Postcards and Poetry, Part 1

The dreaded inner editor.

It is something that a writer must learn to tame, to ignore, to kick out the door. So when a friend alerted me to the annual Postcard Poetry Fest run by Paul Nelson, I jumped right in. It is an exercise in excising that viscous voice whispering to, no, screaming at the writer that her writing sucks.

The goal is to write a poem on the back of the postcard, one a day during the month of August. Your name is put on a list and you send your cards to the thirty people listed below your name. You are not to edit your writing at all. This is difficult for writers. We want perfection, listening to that inner voice coaxing us not to let anyone see anything until it is “good.”

Luckily, I began a little early in late July at the suggestion of the those running the fest. I was able to write and mail about twelve unedited, truly spontaneous poems, before an illness in my family forced my attention elsewhere. We promised not to post our poems until thirty days after we mailed them.

Well, here we are at the end of the month and I will be sharing the postcards and poems that I completed. Keep in mind that these are spontaneous poems that have not been edited, at all. I did make a mistake writing on one of them and “whited-out” the error, but I stayed true to the project.

I purchased special postcards at Amazon titled 52 Weeks of Peace by Patricia Saxon and used her wonderful artwork and/or the quote on the card as a prompt for the poems. The postcards are lovely and fun and I have framed many of them and hung them in my first grade classroom this year for inspiration.

As for my words, and this is my inner editor speaking, I like a few. Some I feel I want to work on. Others are just to be forgotten. Over the next few days I will post them all.

Post Card #1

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Post Card #2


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Post Card #3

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I Danced

I danced, almost forty years ago it was,
but in this eve I danced once more

I closed my door, opened my window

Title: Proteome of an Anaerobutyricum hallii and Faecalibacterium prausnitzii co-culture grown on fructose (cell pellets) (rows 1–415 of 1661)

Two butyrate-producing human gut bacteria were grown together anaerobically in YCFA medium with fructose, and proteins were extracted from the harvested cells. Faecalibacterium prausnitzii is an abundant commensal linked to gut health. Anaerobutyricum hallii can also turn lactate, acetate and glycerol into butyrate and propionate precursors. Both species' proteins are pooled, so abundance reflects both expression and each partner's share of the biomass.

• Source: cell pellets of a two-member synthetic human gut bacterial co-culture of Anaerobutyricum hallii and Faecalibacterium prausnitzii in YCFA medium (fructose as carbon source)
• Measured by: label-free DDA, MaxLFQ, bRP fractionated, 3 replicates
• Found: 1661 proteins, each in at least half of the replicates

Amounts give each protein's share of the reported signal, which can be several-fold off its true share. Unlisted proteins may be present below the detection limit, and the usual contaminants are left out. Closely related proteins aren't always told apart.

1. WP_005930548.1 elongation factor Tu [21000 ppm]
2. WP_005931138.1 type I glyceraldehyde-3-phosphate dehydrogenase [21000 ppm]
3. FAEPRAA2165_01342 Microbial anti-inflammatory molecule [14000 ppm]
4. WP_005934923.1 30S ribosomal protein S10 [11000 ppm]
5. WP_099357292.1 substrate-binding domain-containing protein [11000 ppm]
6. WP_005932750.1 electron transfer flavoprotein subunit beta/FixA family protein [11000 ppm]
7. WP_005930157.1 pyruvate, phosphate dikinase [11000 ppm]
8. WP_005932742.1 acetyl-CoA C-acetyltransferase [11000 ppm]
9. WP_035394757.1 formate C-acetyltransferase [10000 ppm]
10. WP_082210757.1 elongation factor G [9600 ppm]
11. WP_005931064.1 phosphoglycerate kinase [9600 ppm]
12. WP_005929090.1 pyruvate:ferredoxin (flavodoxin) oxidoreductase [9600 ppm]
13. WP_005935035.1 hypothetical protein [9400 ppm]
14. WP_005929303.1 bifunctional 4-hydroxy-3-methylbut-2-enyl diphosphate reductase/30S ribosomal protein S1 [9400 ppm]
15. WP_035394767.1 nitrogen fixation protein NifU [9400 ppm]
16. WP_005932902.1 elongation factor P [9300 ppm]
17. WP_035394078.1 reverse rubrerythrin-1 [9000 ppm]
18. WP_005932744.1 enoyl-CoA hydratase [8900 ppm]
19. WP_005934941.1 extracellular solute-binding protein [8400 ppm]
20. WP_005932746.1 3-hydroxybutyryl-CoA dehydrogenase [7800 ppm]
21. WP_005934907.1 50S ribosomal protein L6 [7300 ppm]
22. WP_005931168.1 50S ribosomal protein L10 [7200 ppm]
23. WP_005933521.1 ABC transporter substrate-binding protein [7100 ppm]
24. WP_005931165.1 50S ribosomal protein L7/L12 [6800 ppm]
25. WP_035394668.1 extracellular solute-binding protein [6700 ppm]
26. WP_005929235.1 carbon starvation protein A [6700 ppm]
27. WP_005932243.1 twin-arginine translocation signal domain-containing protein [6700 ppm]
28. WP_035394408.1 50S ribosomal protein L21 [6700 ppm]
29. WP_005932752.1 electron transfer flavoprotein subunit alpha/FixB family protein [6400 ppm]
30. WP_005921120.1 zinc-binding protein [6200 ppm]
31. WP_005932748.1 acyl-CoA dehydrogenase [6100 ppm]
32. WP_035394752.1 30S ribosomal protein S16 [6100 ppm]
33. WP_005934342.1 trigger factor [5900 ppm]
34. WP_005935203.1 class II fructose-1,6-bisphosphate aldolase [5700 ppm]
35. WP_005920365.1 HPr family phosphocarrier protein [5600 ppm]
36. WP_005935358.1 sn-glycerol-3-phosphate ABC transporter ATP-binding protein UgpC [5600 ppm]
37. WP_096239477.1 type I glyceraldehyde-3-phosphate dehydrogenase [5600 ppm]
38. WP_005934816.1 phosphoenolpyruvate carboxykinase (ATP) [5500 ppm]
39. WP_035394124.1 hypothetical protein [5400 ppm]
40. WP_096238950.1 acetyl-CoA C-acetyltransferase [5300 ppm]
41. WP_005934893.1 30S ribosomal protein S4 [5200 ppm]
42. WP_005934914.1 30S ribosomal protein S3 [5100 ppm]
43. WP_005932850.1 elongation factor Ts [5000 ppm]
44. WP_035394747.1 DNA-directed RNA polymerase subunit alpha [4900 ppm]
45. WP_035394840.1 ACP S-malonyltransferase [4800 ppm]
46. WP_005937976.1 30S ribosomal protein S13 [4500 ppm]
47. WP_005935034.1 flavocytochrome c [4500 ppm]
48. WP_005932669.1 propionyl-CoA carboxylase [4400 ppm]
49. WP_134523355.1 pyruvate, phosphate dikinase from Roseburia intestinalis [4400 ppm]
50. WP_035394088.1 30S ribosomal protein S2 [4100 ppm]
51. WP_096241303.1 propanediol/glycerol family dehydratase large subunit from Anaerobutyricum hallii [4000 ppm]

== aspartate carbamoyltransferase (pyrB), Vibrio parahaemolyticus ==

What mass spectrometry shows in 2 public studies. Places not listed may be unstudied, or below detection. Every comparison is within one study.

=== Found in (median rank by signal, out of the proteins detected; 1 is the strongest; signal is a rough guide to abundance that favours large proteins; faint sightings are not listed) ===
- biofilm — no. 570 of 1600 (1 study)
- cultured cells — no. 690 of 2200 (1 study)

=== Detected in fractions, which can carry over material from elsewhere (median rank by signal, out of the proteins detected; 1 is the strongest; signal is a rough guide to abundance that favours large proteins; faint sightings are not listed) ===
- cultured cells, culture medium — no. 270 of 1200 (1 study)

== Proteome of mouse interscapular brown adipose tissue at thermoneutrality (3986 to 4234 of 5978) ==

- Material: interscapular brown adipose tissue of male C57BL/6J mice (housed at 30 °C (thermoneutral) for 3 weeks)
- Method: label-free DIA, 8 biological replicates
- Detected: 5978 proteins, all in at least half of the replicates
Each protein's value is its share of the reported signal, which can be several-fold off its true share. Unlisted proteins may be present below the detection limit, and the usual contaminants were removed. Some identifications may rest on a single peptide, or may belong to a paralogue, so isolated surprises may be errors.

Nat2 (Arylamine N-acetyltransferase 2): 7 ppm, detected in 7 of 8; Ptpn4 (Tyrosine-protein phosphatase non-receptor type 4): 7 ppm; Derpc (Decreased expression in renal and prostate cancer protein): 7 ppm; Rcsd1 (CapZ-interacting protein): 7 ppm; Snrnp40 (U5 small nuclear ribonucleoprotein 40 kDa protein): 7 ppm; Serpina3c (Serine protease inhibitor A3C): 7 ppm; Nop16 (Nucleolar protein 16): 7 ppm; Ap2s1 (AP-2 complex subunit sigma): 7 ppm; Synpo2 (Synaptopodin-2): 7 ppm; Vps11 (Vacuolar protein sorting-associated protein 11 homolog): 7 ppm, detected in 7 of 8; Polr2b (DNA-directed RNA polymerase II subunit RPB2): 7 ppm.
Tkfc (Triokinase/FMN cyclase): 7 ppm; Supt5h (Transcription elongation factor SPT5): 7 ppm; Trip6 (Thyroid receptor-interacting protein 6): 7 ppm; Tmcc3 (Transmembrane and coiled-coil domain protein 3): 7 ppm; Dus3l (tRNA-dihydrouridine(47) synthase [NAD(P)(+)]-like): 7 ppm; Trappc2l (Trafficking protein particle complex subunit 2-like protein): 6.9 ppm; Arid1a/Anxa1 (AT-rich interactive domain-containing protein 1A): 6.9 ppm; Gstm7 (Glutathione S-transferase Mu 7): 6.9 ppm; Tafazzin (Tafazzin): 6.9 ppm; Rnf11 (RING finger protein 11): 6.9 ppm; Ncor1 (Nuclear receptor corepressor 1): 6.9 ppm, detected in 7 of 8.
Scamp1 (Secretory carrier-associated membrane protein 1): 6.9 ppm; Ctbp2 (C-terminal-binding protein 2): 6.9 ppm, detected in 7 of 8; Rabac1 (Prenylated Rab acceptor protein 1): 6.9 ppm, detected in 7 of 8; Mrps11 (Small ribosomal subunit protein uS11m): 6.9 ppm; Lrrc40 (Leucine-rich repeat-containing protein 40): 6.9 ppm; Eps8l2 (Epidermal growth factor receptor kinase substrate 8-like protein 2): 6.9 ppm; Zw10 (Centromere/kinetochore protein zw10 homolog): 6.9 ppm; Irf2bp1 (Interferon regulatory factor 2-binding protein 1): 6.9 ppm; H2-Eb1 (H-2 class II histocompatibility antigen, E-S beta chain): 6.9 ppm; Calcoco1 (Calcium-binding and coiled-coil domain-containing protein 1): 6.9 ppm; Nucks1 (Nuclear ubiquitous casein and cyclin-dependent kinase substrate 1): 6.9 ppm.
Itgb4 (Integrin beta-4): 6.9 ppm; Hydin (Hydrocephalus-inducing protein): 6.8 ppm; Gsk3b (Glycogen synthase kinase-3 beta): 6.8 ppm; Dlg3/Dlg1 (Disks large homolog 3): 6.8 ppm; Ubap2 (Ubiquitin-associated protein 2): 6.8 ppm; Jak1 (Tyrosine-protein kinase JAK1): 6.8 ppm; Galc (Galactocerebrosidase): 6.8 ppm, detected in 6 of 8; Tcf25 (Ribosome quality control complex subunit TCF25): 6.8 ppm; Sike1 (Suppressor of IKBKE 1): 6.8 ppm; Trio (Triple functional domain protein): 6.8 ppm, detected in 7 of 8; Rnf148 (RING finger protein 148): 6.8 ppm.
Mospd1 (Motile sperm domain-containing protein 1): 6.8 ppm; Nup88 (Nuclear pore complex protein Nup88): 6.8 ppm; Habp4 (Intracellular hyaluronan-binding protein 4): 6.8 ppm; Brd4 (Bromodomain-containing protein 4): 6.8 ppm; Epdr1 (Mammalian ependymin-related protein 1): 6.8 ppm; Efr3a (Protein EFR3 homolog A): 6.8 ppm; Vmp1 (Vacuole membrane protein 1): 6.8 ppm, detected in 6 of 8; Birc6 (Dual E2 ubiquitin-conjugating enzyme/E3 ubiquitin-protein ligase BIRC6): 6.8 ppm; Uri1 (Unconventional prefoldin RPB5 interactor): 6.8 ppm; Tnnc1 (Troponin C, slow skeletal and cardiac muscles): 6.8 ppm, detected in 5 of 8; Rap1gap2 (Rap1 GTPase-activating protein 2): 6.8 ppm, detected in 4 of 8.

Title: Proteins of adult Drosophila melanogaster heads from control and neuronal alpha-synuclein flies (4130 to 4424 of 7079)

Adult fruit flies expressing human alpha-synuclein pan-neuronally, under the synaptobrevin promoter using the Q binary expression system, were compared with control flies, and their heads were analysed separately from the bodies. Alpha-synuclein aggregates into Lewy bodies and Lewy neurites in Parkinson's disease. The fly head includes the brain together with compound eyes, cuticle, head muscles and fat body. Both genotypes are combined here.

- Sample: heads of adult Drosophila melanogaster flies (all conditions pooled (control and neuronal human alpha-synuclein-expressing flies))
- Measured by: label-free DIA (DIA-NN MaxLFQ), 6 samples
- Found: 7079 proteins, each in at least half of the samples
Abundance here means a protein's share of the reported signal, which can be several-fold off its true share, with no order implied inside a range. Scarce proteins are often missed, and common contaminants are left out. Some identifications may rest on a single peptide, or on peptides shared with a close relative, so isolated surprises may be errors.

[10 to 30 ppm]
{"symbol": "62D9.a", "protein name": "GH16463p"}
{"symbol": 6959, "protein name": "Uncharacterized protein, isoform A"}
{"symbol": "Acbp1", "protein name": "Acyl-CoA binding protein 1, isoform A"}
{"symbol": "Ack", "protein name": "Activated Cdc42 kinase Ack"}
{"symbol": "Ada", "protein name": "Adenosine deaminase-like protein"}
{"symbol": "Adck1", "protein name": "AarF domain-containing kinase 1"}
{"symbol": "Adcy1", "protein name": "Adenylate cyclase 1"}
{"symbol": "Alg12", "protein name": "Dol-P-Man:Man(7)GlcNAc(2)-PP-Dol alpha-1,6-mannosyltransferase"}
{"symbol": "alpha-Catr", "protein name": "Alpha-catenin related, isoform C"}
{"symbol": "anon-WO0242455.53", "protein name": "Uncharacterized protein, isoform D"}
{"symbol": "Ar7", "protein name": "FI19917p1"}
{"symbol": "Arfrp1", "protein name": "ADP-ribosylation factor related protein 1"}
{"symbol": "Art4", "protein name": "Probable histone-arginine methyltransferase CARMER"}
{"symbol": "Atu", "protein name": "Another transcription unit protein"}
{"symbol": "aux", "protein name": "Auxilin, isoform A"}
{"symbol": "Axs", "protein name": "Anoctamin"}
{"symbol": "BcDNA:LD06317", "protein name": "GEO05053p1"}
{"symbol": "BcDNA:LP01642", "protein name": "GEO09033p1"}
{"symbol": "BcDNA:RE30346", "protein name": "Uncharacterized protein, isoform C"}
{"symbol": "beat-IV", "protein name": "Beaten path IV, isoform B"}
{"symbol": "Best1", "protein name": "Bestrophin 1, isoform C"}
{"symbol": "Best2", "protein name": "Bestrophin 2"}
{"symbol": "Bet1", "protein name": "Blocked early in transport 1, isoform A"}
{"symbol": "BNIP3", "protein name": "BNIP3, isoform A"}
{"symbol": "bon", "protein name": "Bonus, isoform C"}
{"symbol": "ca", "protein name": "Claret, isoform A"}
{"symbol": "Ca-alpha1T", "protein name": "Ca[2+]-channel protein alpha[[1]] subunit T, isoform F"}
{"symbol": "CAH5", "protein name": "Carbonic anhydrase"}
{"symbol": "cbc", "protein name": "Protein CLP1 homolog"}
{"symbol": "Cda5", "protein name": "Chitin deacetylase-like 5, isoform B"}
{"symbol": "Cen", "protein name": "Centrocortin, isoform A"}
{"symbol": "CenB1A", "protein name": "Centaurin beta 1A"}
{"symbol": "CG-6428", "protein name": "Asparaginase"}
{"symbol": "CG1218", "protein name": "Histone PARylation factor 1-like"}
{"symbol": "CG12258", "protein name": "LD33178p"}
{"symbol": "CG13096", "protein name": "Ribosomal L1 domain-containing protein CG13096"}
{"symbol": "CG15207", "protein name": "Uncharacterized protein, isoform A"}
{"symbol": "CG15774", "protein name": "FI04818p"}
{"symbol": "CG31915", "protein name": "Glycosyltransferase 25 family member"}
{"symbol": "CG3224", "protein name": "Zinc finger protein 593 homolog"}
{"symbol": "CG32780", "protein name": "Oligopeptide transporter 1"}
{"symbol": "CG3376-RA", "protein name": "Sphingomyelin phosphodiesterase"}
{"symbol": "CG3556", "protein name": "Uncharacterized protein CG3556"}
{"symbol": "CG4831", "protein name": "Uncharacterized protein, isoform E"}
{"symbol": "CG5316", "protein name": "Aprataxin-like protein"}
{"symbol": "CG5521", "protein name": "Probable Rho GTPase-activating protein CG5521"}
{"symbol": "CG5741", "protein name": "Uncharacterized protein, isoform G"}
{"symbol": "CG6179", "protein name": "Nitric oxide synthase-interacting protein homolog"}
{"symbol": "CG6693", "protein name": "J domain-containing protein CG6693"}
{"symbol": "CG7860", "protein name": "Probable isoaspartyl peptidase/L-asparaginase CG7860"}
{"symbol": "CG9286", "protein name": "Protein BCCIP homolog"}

invited rain fresh air to partner

Toby’s piano led, crickets crooned
I danced with abandon, not foolishly

wary of sleepy legs balancing precariously
Arched foot, one leg lift into the air

one hand conspirator with a chair
the other gliding through the room

I dance with no one watching




Thank you, Christine Claire Reed, of the Girl On fire Dance Studio, for offering women a chance to take a chance and dance. We did it on-line during the in/FLAME 11 Dany Dance Sadhana.

My heart is overflowing.

I only danced one day. My previous blog explains. But I will return.


Life has a way of grabbing you by the shoulders and giving you a good shake once in a while. It did it’s work with me at the beginning of August. But I will start with the blessing first. I am blessed to have started this month at a weekend retreat with the lovely people from the Blue Mountain Center for Meditation in Tomales, California.

I spent the first weekend of August at the Colorado School of Mines with seventy-five like minded people deepening our passage mediation practice developed by Eknath Easwaran. I started this meditation practice a year ago and it has changed my life. Being able to spend an entire weekend with these kind and caring folk, wise and gentle, loving and challenging, I was able to greet what met me the following Monday morning with grace and peace.

As I was driving to Panera’s to meet up with our writing group, my husband called me on the cell phone advising me to get back home quickly. It turns out my dad, who is ninety-two and lives with us, had to spend the week in the hospital with news that he has pancreatic cancer. He has chosen not to undergo any procedures other than those that will keep him comfortable. I recently heard a dear friend who has been through this describe it as the “long good-bye.”

If it not for the weekend retreat and strengthening my resolve to continue my practice in passage meditation, I don’t believe the time spent in the hospital with doctors saying one thing – it’s only a gall stone and so unique that they are going to write his case up in a medical journal – and then turning around one hundred and eighty degrees, I would not have handled the craziness with the calm and reserve I maintained the entire time.

Dad is fine spirits and not too sick. There is no pain, yet. He now has accepted that he needs to use the spiffy walker with a handy seat to get around. As a matter of fact I am calling him Speedy. He has given the okay for us to purchase a recliner so he can raise his feet to keep the swelling down and nap in the afternoon. It is on its way. And at ninety-two, he has never napped.

We have learned how to work with the Hospice people. My father adores his nurse, Tricia. She is an angel.

So what other craziness did I decide to partake in the month school starts when I will be going back into a classroom and teaching a grade I haven’t in five years? Well, let me tell you. I decided to do the Poetry Postcard Fest. Luckily they suggested an early start and a I got about 14 mailed until I needed to stop. Check it out. It is such fun. I will be posting the ones I sent out in the next few days.

Then I decided I wanted to dance and joined  the In/FLAME 11 Day Dance Sadhana, of which I only was able to do day one, August 1st.

Even though I did not get to finish these two artistic endeavors, I feel that the teeny bit I was able to experience left me with a joy that helped me through these last weeks. I will also be posting a poem I wrote about my first dance.

Life is like that, too. Good things, though small, delight and fill the soul with joy.